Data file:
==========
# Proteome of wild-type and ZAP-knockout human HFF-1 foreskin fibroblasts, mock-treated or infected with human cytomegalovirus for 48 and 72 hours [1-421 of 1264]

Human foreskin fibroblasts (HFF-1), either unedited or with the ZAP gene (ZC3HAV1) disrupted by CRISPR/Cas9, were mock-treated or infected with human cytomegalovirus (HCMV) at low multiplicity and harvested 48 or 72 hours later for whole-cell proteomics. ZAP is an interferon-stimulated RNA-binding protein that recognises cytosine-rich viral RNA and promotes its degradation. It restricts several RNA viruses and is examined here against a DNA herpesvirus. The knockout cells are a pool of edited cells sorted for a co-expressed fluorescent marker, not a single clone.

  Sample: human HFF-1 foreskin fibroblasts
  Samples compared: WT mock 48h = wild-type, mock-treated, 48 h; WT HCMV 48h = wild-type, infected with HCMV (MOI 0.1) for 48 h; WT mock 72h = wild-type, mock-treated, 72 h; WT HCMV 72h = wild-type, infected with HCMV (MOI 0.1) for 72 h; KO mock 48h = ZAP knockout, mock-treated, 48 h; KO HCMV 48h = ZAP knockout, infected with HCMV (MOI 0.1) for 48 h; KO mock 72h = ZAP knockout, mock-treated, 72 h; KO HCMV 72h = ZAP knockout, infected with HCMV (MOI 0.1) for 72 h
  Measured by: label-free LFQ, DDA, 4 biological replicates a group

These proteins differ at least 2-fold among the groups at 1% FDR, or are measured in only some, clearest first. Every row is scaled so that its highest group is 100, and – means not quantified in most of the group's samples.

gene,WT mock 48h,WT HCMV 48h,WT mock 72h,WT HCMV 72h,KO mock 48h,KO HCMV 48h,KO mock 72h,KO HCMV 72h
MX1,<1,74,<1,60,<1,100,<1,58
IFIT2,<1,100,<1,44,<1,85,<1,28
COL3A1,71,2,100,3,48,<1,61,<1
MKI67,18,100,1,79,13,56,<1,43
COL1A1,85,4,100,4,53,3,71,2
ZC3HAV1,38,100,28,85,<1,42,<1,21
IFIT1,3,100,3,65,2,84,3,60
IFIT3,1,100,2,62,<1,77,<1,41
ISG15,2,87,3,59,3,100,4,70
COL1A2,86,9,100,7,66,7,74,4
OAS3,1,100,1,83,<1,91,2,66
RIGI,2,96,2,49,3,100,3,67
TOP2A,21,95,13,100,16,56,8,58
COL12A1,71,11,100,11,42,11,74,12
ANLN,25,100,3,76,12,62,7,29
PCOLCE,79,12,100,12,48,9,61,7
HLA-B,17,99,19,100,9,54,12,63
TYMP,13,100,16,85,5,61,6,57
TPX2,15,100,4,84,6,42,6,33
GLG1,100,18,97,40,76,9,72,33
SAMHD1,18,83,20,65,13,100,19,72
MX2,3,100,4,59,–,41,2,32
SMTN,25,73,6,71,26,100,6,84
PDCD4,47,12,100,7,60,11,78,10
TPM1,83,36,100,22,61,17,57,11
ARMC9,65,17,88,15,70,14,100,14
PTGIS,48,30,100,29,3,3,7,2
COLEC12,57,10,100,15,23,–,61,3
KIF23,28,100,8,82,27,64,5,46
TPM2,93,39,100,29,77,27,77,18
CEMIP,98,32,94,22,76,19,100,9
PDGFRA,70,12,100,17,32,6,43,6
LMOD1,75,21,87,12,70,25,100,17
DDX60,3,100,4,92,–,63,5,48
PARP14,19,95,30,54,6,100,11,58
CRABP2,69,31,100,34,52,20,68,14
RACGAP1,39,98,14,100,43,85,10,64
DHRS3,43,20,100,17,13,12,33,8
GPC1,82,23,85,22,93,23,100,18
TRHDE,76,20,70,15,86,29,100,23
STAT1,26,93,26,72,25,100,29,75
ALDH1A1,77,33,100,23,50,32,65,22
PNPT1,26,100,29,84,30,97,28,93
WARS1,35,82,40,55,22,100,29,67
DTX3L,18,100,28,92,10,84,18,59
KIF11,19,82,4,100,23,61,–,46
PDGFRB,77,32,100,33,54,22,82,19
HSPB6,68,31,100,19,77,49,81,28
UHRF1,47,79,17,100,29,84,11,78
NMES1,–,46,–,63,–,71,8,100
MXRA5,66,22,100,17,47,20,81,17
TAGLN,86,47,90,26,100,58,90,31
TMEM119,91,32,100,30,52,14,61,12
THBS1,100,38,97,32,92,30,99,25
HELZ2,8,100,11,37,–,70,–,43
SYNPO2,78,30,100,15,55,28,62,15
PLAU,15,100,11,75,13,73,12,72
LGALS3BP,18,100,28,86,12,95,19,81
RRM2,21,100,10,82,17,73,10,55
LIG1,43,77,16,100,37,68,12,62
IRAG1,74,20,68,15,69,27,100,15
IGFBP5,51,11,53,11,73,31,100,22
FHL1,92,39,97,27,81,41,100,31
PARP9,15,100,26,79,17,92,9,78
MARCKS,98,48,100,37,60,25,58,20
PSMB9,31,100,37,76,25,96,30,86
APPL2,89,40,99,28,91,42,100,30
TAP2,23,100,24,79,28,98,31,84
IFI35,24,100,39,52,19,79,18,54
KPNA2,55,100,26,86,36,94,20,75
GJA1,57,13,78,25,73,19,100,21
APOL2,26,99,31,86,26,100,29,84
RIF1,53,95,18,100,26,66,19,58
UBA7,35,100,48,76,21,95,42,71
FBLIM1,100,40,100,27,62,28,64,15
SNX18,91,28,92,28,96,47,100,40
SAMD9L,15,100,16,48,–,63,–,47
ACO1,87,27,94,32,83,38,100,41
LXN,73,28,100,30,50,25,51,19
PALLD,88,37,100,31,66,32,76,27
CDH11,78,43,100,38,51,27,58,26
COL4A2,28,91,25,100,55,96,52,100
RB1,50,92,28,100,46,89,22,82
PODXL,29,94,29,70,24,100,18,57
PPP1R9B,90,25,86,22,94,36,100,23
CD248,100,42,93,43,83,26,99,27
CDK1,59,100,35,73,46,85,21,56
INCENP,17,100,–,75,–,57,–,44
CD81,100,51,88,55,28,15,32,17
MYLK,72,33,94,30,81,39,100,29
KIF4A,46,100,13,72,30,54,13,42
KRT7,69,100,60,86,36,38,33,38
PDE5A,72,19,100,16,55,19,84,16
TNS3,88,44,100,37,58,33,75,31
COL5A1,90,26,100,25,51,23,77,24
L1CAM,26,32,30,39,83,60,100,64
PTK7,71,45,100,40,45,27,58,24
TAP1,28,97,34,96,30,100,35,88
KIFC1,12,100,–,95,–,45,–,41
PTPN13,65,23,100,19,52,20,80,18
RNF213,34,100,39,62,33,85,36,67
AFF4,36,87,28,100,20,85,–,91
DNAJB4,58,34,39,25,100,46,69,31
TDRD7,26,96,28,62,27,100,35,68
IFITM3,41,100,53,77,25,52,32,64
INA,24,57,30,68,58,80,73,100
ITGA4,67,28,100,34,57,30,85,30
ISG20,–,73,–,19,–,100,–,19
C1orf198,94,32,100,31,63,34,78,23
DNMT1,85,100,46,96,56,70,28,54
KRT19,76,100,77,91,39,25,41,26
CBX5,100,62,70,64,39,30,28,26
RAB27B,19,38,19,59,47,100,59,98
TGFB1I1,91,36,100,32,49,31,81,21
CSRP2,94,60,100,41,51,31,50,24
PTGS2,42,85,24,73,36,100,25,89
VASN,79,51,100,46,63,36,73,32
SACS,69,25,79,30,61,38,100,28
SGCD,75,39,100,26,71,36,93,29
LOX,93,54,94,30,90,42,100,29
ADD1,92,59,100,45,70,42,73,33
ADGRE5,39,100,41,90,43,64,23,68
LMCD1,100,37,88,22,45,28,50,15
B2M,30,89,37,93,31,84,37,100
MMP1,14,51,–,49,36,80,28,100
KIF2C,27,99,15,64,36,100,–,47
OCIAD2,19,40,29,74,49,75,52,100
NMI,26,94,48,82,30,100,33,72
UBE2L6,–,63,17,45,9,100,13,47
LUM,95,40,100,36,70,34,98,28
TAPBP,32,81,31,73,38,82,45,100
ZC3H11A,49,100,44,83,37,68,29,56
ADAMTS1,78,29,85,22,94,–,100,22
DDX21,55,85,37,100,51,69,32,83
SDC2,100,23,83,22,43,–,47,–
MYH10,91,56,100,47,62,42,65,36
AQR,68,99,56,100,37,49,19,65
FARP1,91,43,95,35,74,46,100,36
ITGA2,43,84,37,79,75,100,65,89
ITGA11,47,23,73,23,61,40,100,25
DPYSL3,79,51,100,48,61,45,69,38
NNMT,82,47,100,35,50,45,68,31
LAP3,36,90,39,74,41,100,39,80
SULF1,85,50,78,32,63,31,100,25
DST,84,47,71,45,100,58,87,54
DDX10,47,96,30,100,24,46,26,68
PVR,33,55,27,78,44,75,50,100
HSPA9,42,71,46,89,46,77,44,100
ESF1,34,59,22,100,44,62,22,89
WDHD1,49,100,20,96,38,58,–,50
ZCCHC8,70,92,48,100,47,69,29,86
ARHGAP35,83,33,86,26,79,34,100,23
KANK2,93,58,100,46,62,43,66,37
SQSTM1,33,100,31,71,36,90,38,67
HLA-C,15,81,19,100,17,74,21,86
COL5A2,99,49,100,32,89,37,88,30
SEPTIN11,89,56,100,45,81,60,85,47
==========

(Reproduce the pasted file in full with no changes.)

# Proteome of wild-type and ZAP-knockout human HFF-1 foreskin fibroblasts, mock-treated or infected with human cytomegalovirus for 48 and 72 hours [1-421 of 1264]

Human foreskin fibroblasts (HFF-1), either unedited or with the ZAP gene (ZC3HAV1) disrupted by CRISPR/Cas9, were mock-treated or infected with human cytomegalovirus (HCMV) at low multiplicity and harvested 48 or 72 hours later for whole-cell proteomics. ZAP is an interferon-stimulated RNA-binding protein that recognises cytosine-rich viral RNA and promotes its degradation. It restricts several RNA viruses and is examined here against a DNA herpesvirus. The knockout cells are a pool of edited cells sorted for a co-expressed fluorescent marker, not a single clone.

  Sample: human HFF-1 foreskin fibroblasts
  Samples compared: WT mock 48h = wild-type, mock-treated, 48 h; WT HCMV 48h = wild-type, infected with HCMV (MOI 0.1) for 48 h; WT mock 72h = wild-type, mock-treated, 72 h; WT HCMV 72h = wild-type, infected with HCMV (MOI 0.1) for 72 h; KO mock 48h = ZAP knockout, mock-treated, 48 h; KO HCMV 48h = ZAP knockout, infected with HCMV (MOI 0.1) for 48 h; KO mock 72h = ZAP knockout, mock-treated, 72 h; KO HCMV 72h = ZAP knockout, infected with HCMV (MOI 0.1) for 72 h
  Measured by: label-free LFQ, DDA, 4 biological replicates a group

These proteins differ at least 2-fold among the groups at 1% FDR, or are measured in only some, clearest first. Every row is scaled so that its highest group is 100, and – means not quantified in most of the group's samples.

gene,WT mock 48h,WT HCMV 48h,WT mock 72h,WT HCMV 72h,KO mock 48h,KO HCMV 48h,KO mock 72h,KO HCMV 72h
MX1,<1,74,<1,60,<1,100,<1,58
IFIT2,<1,100,<1,44,<1,85,<1,28
COL3A1,71,2,100,3,48,<1,61,<1
MKI67,18,100,1,79,13,56,<1,43
COL1A1,85,4,100,4,53,3,71,2
ZC3HAV1,38,100,28,85,<1,42,<1,21
IFIT1,3,100,3,65,2,84,3,60
IFIT3,1,100,2,62,<1,77,<1,41
ISG15,2,87,3,59,3,100,4,70
COL1A2,86,9,100,7,66,7,74,4
OAS3,1,100,1,83,<1,91,2,66
RIGI,2,96,2,49,3,100,3,67
TOP2A,21,95,13,100,16,56,8,58
COL12A1,71,11,100,11,42,11,74,12
ANLN,25,100,3,76,12,62,7,29
PCOLCE,79,12,100,12,48,9,61,7
HLA-B,17,99,19,100,9,54,12,63
TYMP,13,100,16,85,5,61,6,57
TPX2,15,100,4,84,6,42,6,33
GLG1,100,18,97,40,76,9,72,33
SAMHD1,18,83,20,65,13,100,19,72
MX2,3,100,4,59,–,41,2,32
SMTN,25,73,6,71,26,100,6,84
PDCD4,47,12,100,7,60,11,78,10
TPM1,83,36,100,22,61,17,57,11
ARMC9,65,17,88,15,70,14,100,14
PTGIS,48,30,100,29,3,3,7,2
COLEC12,57,10,100,15,23,–,61,3
KIF23,28,100,8,82,27,64,5,46
TPM2,93,39,100,29,77,27,77,18
CEMIP,98,32,94,22,76,19,100,9
PDGFRA,70,12,100,17,32,6,43,6
LMOD1,75,21,87,12,70,25,100,17
DDX60,3,100,4,92,–,63,5,48
PARP14,19,95,30,54,6,100,11,58
CRABP2,69,31,100,34,52,20,68,14
RACGAP1,39,98,14,100,43,85,10,64
DHRS3,43,20,100,17,13,12,33,8
GPC1,82,23,85,22,93,23,100,18
TRHDE,76,20,70,15,86,29,100,23
STAT1,26,93,26,72,25,100,29,75
ALDH1A1,77,33,100,23,50,32,65,22
PNPT1,26,100,29,84,30,97,28,93
WARS1,35,82,40,55,22,100,29,67
DTX3L,18,100,28,92,10,84,18,59
KIF11,19,82,4,100,23,61,–,46
PDGFRB,77,32,100,33,54,22,82,19
HSPB6,68,31,100,19,77,49,81,28
UHRF1,47,79,17,100,29,84,11,78
NMES1,–,46,–,63,–,71,8,100
MXRA5,66,22,100,17,47,20,81,17
TAGLN,86,47,90,26,100,58,90,31
TMEM119,91,32,100,30,52,14,61,12
THBS1,100,38,97,32,92,30,99,25
HELZ2,8,100,11,37,–,70,–,43
SYNPO2,78,30,100,15,55,28,62,15
PLAU,15,100,11,75,13,73,12,72
LGALS3BP,18,100,28,86,12,95,19,81
RRM2,21,100,10,82,17,73,10,55
LIG1,43,77,16,100,37,68,12,62
IRAG1,74,20,68,15,69,27,100,15
IGFBP5,51,11,53,11,73,31,100,22
FHL1,92,39,97,27,81,41,100,31
PARP9,15,100,26,79,17,92,9,78
MARCKS,98,48,100,37,60,25,58,20
PSMB9,31,100,37,76,25,96,30,86
APPL2,89,40,99,28,91,42,100,30
TAP2,23,100,24,79,28,98,31,84
IFI35,24,100,39,52,19,79,18,54
KPNA2,55,100,26,86,36,94,20,75
GJA1,57,13,78,25,73,19,100,21
APOL2,26,99,31,86,26,100,29,84
RIF1,53,95,18,100,26,66,19,58
UBA7,35,100,48,76,21,95,42,71
FBLIM1,100,40,100,27,62,28,64,15
SNX18,91,28,92,28,96,47,100,40
SAMD9L,15,100,16,48,–,63,–,47
ACO1,87,27,94,32,83,38,100,41
LXN,73,28,100,30,50,25,51,19
PALLD,88,37,100,31,66,32,76,27
CDH11,78,43,100,38,51,27,58,26
COL4A2,28,91,25,100,55,96,52,100
RB1,50,92,28,100,46,89,22,82
PODXL,29,94,29,70,24,100,18,57
PPP1R9B,90,25,86,22,94,36,100,23
CD248,100,42,93,43,83,26,99,27
CDK1,59,100,35,73,46,85,21,56
INCENP,17,100,–,75,–,57,–,44
CD81,100,51,88,55,28,15,32,17
MYLK,72,33,94,30,81,39,100,29
KIF4A,46,100,13,72,30,54,13,42
KRT7,69,100,60,86,36,38,33,38
PDE5A,72,19,100,16,55,19,84,16
TNS3,88,44,100,37,58,33,75,31
COL5A1,90,26,100,25,51,23,77,24
L1CAM,26,32,30,39,83,60,100,64
PTK7,71,45,100,40,45,27,58,24
TAP1,28,97,34,96,30,100,35,88
KIFC1,12,100,–,95,–,45,–,41
PTPN13,65,23,100,19,52,20,80,18
RNF213,34,100,39,62,33,85,36,67
AFF4,36,87,28,100,20,85,–,91
DNAJB4,58,34,39,25,100,46,69,31
TDRD7,26,96,28,62,27,100,35,68
IFITM3,41,100,53,77,25,52,32,64
INA,24,57,30,68,58,80,73,100
ITGA4,67,28,100,34,57,30,85,30
ISG20,–,73,–,19,–,100,–,19
C1orf198,94,32,100,31,63,34,78,23
DNMT1,85,100,46,96,56,70,28,54
KRT19,76,100,77,91,39,25,41,26
CBX5,100,62,70,64,39,30,28,26
RAB27B,19,38,19,59,47,100,59,98
TGFB1I1,91,36,100,32,49,31,81,21
CSRP2,94,60,100,41,51,31,50,24
PTGS2,42,85,24,73,36,100,25,89
VASN,79,51,100,46,63,36,73,32
SACS,69,25,79,30,61,38,100,28
SGCD,75,39,100,26,71,36,93,29
LOX,93,54,94,30,90,42,100,29
ADD1,92,59,100,45,70,42,73,33
ADGRE5,39,100,41,90,43,64,23,68
LMCD1,100,37,88,22,45,28,50,15
B2M,30,89,37,93,31,84,37,100
MMP1,14,51,–,49,36,80,28,100
KIF2C,27,99,15,64,36,100,–,47
OCIAD2,19,40,29,74,49,75,52,100
NMI,26,94,48,82,30,100,33,72
UBE2L6,–,63,17,45,9,100,13,47
LUM,95,40,100,36,70,34,98,28
TAPBP,32,81,31,73,38,82,45,100
ZC3H11A,49,100,44,83,37,68,29,56
ADAMTS1,78,29,85,22,94,–,100,22
DDX21,55,85,37,100,51,69,32,83
SDC2,100,23,83,22,43,–,47,–
MYH10,91,56,100,47,62,42,65,36
AQR,68,99,56,100,37,49,19,65
FARP1,91,43,95,35,74,46,100,36
ITGA2,43,84,37,79,75,100,65,89
ITGA11,47,23,73,23,61,40,100,25
DPYSL3,79,51,100,48,61,45,69,38
NNMT,82,47,100,35,50,45,68,31
LAP3,36,90,39,74,41,100,39,80
SULF1,85,50,78,32,63,31,100,25
DST,84,47,71,45,100,58,87,54
DDX10,47,96,30,100,24,46,26,68
PVR,33,55,27,78,44,75,50,100
HSPA9,42,71,46,89,46,77,44,100
ESF1,34,59,22,100,44,62,22,89
WDHD1,49,100,20,96,38,58,–,50
ZCCHC8,70,92,48,100,47,69,29,86
ARHGAP35,83,33,86,26,79,34,100,23
KANK2,93,58,100,46,62,43,66,37
SQSTM1,33,100,31,71,36,90,38,67
HLA-C,15,81,19,100,17,74,21,86
COL5A2,99,49,100,32,89,37,88,30
SEPTIN11,89,56,100,45,81,60,85,47